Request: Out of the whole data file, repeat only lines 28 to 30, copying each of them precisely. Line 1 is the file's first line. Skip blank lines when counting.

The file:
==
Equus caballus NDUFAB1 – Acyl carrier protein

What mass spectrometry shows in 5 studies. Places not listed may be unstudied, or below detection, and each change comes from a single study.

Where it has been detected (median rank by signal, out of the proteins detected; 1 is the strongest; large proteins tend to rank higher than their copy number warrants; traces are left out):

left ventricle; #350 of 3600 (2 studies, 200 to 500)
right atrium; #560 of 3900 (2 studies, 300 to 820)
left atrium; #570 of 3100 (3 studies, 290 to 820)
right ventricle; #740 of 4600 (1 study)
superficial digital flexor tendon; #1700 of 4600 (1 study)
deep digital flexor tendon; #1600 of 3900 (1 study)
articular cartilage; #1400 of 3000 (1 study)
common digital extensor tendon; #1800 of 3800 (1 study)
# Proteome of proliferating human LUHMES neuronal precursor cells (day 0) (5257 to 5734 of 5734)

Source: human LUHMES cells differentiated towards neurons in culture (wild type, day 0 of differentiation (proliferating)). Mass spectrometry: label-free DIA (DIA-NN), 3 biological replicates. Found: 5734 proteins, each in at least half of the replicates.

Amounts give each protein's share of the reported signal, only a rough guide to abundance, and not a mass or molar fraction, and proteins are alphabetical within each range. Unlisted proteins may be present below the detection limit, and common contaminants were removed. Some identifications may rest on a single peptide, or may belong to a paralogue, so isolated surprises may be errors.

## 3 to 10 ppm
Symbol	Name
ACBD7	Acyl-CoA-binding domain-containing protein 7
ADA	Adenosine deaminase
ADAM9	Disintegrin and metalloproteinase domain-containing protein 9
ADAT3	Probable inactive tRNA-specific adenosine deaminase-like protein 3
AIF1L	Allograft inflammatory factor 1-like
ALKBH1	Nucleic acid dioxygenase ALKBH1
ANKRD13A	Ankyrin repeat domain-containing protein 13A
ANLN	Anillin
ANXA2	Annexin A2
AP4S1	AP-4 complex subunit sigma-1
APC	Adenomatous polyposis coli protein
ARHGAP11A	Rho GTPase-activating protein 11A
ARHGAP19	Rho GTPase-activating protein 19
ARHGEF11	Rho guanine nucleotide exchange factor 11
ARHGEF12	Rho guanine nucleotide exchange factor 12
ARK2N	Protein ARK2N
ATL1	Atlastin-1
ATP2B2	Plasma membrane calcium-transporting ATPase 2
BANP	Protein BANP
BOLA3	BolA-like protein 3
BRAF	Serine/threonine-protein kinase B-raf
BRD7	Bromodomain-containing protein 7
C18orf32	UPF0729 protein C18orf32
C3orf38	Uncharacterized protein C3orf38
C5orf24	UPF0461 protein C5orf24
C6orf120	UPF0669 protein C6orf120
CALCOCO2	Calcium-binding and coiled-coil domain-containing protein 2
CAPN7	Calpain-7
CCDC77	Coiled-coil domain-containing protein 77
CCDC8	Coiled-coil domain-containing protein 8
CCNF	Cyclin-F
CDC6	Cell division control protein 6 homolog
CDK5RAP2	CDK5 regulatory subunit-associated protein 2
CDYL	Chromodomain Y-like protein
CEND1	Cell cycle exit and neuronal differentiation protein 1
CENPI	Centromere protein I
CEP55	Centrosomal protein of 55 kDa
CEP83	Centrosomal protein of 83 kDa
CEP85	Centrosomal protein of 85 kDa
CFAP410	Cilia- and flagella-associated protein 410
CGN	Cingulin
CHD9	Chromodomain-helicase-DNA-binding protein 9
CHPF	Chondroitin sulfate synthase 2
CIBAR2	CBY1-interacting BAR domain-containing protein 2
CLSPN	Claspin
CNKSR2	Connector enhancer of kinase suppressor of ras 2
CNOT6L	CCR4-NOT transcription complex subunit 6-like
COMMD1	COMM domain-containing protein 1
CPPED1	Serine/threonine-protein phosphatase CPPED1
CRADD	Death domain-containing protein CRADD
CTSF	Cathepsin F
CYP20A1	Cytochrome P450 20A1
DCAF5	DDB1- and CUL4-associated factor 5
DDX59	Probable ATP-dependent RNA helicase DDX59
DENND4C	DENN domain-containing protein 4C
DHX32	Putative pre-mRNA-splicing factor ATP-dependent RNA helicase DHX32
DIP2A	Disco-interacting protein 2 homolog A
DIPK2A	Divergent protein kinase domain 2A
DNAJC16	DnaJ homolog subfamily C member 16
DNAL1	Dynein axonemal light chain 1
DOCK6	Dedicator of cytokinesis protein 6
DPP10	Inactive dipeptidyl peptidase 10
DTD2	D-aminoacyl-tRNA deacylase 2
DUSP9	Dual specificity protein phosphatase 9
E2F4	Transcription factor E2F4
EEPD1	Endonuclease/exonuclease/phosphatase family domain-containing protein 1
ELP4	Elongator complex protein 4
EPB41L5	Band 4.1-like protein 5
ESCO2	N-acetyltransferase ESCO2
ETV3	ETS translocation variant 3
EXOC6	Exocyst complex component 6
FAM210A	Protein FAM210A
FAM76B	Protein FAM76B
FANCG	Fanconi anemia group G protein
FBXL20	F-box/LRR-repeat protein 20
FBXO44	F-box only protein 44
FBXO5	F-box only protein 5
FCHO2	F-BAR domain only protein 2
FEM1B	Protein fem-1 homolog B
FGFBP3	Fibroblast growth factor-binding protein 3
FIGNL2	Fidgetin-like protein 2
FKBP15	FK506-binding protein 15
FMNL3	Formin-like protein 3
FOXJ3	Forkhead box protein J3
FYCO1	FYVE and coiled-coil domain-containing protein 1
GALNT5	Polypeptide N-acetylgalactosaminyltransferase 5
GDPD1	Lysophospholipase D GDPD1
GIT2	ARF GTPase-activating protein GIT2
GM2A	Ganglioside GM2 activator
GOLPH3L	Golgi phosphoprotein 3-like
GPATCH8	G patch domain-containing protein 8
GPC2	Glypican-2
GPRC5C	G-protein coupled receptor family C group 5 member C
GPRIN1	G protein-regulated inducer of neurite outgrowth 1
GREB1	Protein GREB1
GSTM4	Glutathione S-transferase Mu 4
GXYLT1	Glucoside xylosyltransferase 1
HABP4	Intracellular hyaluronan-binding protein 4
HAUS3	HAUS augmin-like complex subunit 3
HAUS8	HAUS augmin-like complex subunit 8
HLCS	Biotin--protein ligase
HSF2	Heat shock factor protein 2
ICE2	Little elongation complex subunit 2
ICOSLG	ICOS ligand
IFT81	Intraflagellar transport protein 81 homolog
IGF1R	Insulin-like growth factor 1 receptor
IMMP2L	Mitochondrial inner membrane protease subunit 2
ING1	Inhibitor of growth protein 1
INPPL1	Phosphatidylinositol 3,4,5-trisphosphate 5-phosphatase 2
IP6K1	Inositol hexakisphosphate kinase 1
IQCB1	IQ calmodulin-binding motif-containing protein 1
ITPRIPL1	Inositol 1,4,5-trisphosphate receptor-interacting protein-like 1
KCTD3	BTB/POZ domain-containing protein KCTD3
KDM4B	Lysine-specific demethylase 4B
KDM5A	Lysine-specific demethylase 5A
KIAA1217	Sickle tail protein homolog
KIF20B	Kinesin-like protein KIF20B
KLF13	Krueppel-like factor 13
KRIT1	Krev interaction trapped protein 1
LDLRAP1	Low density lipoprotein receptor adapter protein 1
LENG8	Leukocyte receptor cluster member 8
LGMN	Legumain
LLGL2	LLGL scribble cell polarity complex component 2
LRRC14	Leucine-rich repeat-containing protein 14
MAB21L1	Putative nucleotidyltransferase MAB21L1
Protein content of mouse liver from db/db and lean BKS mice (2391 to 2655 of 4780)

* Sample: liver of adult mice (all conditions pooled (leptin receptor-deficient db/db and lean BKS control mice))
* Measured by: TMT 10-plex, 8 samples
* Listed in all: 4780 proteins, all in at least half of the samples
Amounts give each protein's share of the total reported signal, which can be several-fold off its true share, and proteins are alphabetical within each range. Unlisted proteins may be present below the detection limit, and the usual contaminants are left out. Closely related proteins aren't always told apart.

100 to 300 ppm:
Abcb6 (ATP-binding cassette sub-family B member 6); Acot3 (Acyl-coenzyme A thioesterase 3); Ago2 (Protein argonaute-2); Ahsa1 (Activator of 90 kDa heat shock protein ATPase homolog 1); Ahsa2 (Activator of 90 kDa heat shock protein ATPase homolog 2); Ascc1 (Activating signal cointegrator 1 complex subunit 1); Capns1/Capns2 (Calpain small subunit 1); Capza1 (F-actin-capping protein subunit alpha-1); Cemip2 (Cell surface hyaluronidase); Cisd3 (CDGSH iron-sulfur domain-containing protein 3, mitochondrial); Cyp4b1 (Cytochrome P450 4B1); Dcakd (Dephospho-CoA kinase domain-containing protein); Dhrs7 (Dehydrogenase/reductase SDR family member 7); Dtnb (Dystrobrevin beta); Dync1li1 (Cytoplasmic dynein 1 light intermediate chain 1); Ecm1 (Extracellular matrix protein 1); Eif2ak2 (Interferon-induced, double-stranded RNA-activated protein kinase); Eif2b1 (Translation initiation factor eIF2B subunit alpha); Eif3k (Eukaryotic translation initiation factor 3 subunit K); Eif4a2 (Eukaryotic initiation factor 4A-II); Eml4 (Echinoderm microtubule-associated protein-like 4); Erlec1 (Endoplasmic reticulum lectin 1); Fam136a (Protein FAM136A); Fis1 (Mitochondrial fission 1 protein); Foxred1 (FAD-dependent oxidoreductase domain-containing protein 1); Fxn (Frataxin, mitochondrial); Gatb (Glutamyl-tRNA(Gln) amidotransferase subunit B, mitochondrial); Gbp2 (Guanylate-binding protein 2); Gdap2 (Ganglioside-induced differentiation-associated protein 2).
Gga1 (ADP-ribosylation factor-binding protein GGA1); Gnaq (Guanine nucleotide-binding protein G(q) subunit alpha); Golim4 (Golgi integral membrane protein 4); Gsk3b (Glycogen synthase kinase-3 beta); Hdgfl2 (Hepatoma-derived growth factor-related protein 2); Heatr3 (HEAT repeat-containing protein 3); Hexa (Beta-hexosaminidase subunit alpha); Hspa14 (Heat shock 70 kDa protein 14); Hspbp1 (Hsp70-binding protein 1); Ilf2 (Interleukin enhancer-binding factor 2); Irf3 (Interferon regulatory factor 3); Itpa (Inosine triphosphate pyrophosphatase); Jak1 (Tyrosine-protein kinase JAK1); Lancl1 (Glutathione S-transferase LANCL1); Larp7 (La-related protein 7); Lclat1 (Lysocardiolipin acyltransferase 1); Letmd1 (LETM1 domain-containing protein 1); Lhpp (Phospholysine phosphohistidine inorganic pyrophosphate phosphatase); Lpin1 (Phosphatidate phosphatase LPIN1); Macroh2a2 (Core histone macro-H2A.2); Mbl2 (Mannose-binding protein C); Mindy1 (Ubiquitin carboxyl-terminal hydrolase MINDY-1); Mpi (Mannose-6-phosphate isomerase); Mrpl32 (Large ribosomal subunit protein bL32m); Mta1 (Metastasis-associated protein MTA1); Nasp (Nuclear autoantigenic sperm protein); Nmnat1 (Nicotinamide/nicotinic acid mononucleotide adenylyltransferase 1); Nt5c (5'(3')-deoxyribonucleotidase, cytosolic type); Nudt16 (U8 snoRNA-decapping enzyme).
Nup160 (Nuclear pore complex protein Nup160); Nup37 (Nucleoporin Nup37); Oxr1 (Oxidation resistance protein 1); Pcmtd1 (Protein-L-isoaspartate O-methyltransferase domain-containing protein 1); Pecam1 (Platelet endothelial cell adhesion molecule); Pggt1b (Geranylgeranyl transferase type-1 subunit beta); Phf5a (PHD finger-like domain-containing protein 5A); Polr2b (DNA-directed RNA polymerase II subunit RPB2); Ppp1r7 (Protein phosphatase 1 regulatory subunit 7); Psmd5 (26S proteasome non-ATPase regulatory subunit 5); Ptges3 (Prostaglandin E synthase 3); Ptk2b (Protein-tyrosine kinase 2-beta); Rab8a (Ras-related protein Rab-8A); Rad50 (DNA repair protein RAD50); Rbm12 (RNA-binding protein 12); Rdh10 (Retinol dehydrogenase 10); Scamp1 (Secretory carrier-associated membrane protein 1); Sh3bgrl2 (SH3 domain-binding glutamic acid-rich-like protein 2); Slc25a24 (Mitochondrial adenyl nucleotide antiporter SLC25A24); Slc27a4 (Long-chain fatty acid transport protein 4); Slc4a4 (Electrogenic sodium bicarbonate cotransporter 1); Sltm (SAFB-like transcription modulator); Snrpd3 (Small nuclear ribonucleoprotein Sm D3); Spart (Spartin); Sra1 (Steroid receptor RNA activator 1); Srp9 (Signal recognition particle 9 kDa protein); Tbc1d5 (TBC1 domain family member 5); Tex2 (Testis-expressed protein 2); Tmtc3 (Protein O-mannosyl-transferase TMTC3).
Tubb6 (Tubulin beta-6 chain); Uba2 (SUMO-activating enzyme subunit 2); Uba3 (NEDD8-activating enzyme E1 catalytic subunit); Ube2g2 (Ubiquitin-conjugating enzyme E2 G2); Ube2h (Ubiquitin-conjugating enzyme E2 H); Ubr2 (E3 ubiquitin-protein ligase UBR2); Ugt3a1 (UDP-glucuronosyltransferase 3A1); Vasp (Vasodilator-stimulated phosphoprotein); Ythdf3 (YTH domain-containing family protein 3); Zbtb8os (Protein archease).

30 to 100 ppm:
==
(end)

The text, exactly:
ARHGAP11A	Rho GTPase-activating protein 11A
ARHGAP19	Rho GTPase-activating protein 19
ARHGEF11	Rho guanine nucleotide exchange factor 11